Send Administration the message!
The time for improved job security, enhanced compensation and reasonable benefits is now!
Your attendance at the upcoming bargaining unit meeting is key to a successful round of negotiating.
Brantford: Tuesday, April 5th || 11:00-1:00 || GRH 105
Waterloo: Wednesday, April 6th || 11:00-1:00 || Hawk’s Nest (beside the Turret Nightclub)
Lunch will be served at both meetings.
CAS Negotiations Survey results
By Anne-Marie Allison, Mathematics
With the August 2016 expiration of the Collective Agreement (CA) for Part-time Contract Academic Staff and Part-time Librarians approaching, the CAS Negotiating Team held an online survey to learn what bargaining issues CAS deem most important. (There are no part-time librarians on staff at WLU.)
The survey asked members an open-ended question about their top three priorities related to the CA. Not surprisingly, they listed: (1) job security, (2) compensation and (3) health benefits.
Job security: An overwhelming challenge faced by many contract faculty is not knowing from one semester to the next whether they can count on having a job. Not knowing whether one can secure employment—and thus wages—makes everyday life-planning difficult or impossible. It is a cyclically stressful situation. “I find it incredibly sad how many courses CAS must teach in order to maintain a credible standard of living, and not even know when we will be guaranteed employment should a course disappear,” writes one survey respondent. The uncertainty also affects course planning and other important aspects of connecting with students, such as writing letters of reference, mentoring and support. (See the OCUFA press release in the Advocate, p.2, for more on this issue.)
Compensation: Here’s what CAS members had to say about compensation: “We are woefully underpaid. It is not enough to survive on and be productive as a researcher.” “It is exceedingly discouraging that CAS get paid so much less than their full-time counterparts.” The survey made it clear that CAS want to be paid fairly for the work they do. (See the comparison of salaries of CAS and tenure-track faculty in Kimberly Ellis-Hale’s article in the Advocate, a call for equal pay for equal work.)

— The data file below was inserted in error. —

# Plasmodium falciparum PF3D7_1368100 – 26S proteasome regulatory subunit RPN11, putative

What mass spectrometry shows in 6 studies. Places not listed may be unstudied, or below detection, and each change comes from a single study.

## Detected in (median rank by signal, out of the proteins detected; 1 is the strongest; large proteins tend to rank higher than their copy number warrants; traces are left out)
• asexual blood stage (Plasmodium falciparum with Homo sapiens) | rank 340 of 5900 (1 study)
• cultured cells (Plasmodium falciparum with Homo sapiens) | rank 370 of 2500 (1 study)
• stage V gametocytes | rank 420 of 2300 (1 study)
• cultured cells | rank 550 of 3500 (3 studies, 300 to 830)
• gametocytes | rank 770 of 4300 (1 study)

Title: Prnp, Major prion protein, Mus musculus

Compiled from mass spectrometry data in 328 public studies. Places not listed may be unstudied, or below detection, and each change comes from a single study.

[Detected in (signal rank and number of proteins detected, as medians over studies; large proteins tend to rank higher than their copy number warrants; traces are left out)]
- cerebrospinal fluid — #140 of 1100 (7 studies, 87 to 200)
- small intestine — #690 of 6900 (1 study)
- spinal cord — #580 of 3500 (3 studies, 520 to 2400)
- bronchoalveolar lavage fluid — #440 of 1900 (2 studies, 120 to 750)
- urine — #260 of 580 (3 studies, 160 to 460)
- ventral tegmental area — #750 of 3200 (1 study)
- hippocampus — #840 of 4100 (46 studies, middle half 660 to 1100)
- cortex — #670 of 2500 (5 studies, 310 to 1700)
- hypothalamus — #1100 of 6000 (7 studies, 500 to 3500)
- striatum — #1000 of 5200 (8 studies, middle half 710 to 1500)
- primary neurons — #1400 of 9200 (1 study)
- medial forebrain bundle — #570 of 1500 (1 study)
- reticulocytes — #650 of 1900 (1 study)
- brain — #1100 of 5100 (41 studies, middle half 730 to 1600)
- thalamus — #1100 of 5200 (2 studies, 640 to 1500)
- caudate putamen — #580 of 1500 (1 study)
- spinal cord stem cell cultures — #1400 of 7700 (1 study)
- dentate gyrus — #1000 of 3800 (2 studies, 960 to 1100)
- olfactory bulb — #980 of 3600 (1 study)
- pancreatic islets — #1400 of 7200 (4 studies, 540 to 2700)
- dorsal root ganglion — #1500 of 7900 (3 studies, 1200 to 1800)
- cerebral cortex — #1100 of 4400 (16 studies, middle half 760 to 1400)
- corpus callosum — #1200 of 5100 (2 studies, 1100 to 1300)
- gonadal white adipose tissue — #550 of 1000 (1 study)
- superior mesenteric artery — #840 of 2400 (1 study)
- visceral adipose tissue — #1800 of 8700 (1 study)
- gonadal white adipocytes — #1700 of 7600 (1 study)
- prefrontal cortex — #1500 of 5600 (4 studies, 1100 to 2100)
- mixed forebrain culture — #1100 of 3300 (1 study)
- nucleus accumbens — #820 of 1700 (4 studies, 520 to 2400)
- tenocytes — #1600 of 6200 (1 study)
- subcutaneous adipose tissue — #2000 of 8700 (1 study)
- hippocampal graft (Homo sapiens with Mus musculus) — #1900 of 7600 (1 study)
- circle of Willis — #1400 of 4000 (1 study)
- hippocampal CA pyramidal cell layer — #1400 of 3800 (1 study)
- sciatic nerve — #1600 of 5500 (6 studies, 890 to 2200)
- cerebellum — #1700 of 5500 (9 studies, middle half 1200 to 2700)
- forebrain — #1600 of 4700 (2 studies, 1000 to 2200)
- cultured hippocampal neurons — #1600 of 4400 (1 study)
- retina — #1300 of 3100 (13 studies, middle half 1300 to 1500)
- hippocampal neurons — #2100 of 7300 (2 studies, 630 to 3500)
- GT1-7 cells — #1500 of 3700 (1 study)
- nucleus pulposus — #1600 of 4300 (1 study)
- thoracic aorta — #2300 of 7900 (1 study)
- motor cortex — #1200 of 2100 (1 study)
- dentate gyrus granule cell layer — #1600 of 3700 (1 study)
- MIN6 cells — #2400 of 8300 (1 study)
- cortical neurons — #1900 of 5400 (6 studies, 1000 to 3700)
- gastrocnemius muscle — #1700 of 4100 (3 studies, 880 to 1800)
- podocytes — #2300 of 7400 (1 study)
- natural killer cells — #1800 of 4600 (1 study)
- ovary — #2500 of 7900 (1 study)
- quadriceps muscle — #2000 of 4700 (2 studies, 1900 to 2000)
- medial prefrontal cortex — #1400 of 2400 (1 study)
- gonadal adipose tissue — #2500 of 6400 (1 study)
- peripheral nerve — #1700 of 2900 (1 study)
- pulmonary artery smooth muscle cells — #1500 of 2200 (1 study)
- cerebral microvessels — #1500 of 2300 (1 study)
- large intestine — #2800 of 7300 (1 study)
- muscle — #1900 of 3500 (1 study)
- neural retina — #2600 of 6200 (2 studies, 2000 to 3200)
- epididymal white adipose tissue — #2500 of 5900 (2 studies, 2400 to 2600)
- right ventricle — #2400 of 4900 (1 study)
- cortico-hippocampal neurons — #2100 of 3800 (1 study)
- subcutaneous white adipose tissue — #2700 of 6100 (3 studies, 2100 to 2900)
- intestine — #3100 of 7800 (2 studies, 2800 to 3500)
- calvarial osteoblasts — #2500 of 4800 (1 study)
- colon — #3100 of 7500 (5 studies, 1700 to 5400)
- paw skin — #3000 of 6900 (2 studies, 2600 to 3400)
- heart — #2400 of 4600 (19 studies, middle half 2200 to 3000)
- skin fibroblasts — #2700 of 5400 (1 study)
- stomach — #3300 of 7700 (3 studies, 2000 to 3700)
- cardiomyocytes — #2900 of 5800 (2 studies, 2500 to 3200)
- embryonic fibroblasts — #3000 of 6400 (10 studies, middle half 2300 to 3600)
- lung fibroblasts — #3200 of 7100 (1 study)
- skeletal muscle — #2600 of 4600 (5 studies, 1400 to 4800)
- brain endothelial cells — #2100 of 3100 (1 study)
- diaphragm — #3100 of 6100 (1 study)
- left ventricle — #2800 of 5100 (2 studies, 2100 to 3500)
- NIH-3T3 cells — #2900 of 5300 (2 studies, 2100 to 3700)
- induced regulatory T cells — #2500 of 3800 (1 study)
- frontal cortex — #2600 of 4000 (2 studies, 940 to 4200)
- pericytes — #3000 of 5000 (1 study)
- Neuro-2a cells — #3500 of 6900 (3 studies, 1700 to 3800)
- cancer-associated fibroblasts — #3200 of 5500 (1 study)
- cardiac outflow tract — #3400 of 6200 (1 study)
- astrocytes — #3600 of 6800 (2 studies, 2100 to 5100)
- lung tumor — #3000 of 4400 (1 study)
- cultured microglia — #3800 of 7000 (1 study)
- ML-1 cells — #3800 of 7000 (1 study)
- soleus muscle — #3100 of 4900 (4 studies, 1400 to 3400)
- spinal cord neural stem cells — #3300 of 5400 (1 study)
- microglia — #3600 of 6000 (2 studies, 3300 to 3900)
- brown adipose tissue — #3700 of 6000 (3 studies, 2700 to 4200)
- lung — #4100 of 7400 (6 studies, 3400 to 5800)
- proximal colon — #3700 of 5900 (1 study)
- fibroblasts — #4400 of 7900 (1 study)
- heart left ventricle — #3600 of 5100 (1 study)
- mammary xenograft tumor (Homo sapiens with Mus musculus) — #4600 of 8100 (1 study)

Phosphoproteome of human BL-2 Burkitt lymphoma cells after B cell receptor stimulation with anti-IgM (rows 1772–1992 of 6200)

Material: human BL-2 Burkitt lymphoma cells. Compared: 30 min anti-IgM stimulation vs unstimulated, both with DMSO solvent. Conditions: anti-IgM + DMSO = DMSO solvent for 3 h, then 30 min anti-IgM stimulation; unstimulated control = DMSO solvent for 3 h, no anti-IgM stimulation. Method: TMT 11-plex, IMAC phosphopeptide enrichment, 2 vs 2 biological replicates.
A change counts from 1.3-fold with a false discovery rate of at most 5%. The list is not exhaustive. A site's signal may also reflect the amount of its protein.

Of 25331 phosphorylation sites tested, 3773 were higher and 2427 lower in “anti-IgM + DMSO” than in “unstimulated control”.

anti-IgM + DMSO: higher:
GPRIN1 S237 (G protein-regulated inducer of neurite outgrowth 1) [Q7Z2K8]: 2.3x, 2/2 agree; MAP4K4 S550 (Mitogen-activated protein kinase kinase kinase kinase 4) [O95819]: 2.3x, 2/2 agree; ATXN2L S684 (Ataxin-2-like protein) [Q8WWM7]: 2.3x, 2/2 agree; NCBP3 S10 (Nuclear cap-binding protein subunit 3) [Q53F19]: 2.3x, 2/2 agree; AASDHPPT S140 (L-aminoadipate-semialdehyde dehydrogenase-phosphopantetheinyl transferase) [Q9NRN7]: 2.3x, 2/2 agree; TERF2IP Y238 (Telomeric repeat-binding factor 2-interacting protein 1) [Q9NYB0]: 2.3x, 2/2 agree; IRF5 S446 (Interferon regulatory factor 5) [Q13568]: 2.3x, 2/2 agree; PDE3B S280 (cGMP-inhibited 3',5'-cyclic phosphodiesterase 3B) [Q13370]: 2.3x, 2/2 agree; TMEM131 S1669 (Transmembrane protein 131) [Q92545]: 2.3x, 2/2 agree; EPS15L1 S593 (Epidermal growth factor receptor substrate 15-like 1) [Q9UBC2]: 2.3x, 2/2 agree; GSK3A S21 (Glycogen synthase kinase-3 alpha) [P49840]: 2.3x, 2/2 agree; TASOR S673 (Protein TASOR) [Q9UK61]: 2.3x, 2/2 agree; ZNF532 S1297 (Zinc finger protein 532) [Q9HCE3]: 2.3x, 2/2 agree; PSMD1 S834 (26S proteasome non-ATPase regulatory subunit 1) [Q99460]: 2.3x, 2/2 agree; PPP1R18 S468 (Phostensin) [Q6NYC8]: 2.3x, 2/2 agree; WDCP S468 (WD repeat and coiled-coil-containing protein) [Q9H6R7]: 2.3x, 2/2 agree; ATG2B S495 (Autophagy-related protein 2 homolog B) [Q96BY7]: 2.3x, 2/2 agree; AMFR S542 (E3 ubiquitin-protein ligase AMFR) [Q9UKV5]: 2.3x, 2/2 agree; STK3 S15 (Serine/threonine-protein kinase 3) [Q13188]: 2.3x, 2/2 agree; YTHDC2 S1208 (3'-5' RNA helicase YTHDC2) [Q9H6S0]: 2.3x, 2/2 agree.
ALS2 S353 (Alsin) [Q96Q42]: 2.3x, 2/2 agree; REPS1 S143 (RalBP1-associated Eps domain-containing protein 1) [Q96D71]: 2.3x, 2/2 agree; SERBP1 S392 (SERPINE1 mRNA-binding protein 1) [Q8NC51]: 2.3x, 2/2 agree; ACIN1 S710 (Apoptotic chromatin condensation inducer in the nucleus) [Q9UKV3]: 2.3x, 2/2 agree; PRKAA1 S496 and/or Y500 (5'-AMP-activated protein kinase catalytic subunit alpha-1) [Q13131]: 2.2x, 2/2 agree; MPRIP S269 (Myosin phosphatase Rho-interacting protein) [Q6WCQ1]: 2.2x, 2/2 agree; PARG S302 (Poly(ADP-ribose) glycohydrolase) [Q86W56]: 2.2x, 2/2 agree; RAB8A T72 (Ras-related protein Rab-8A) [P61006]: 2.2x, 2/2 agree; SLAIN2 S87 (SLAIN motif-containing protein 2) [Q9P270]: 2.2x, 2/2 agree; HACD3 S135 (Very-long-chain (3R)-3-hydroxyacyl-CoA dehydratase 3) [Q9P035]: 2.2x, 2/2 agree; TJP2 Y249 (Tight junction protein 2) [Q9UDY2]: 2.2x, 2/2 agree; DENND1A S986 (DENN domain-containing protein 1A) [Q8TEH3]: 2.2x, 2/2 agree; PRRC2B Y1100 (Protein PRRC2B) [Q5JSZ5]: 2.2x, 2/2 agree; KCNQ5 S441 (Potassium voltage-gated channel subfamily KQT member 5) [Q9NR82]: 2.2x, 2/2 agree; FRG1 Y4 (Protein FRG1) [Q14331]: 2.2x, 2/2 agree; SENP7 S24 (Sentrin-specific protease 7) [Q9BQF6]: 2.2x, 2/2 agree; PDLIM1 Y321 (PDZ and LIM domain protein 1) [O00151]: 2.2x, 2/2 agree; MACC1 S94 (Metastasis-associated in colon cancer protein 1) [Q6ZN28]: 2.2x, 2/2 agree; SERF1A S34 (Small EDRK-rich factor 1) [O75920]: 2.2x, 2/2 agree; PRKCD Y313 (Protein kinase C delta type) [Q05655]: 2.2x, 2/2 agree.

Benefits: Contract faculty are the only group on campus that does not have health benefits; even students have access to benefits at WLU. While contract faculty are paid four percent in lieu of benefits, many do not find this situation tenable: “Having no benefits is unacceptable.” “Having full benefits would ensure my loved ones are taken care of, allowing me the freedom to focus on becoming more effective and proficient at teaching.” (See the discussion of benefits for contract faculty in Kimberly Ellis-Hale’s article in the Advocate.)
Subsequent survey questions brought other issues to light—from working conditions to research funding to the need for greater respect from full-time colleagues and the Administration. The Negotiating Team thanks the survey respondents for taking the time to voice their opinions. Your participation was an important step in helping the Team build a platform on which to stand up for and improve the rights and working conditions of contract faculty.